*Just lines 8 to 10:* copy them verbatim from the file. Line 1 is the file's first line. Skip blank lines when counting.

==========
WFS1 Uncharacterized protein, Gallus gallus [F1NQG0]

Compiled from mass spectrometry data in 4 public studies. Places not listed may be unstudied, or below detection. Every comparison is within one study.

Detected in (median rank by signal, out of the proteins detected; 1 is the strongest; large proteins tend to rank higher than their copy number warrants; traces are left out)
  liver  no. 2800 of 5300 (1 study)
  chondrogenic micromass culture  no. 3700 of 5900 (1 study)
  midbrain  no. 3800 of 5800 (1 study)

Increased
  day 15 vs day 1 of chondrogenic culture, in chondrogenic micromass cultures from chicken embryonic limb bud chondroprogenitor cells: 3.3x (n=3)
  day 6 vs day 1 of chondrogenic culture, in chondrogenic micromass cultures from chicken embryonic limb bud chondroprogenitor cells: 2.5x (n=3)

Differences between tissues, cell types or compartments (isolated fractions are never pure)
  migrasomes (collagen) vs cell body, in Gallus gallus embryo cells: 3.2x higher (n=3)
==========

  day 15 vs day 1 of chondrogenic culture, in chondrogenic micromass cultures from chicken embryonic limb bud chondroprogenitor cells: 3.3x (n=3)
  day 6 vs day 1 of chondrogenic culture, in chondrogenic micromass cultures from chicken embryonic limb bud chondroprogenitor cells: 2.5x (n=3)

Differences between tissues, cell types or compartments (isolated fractions are never pure)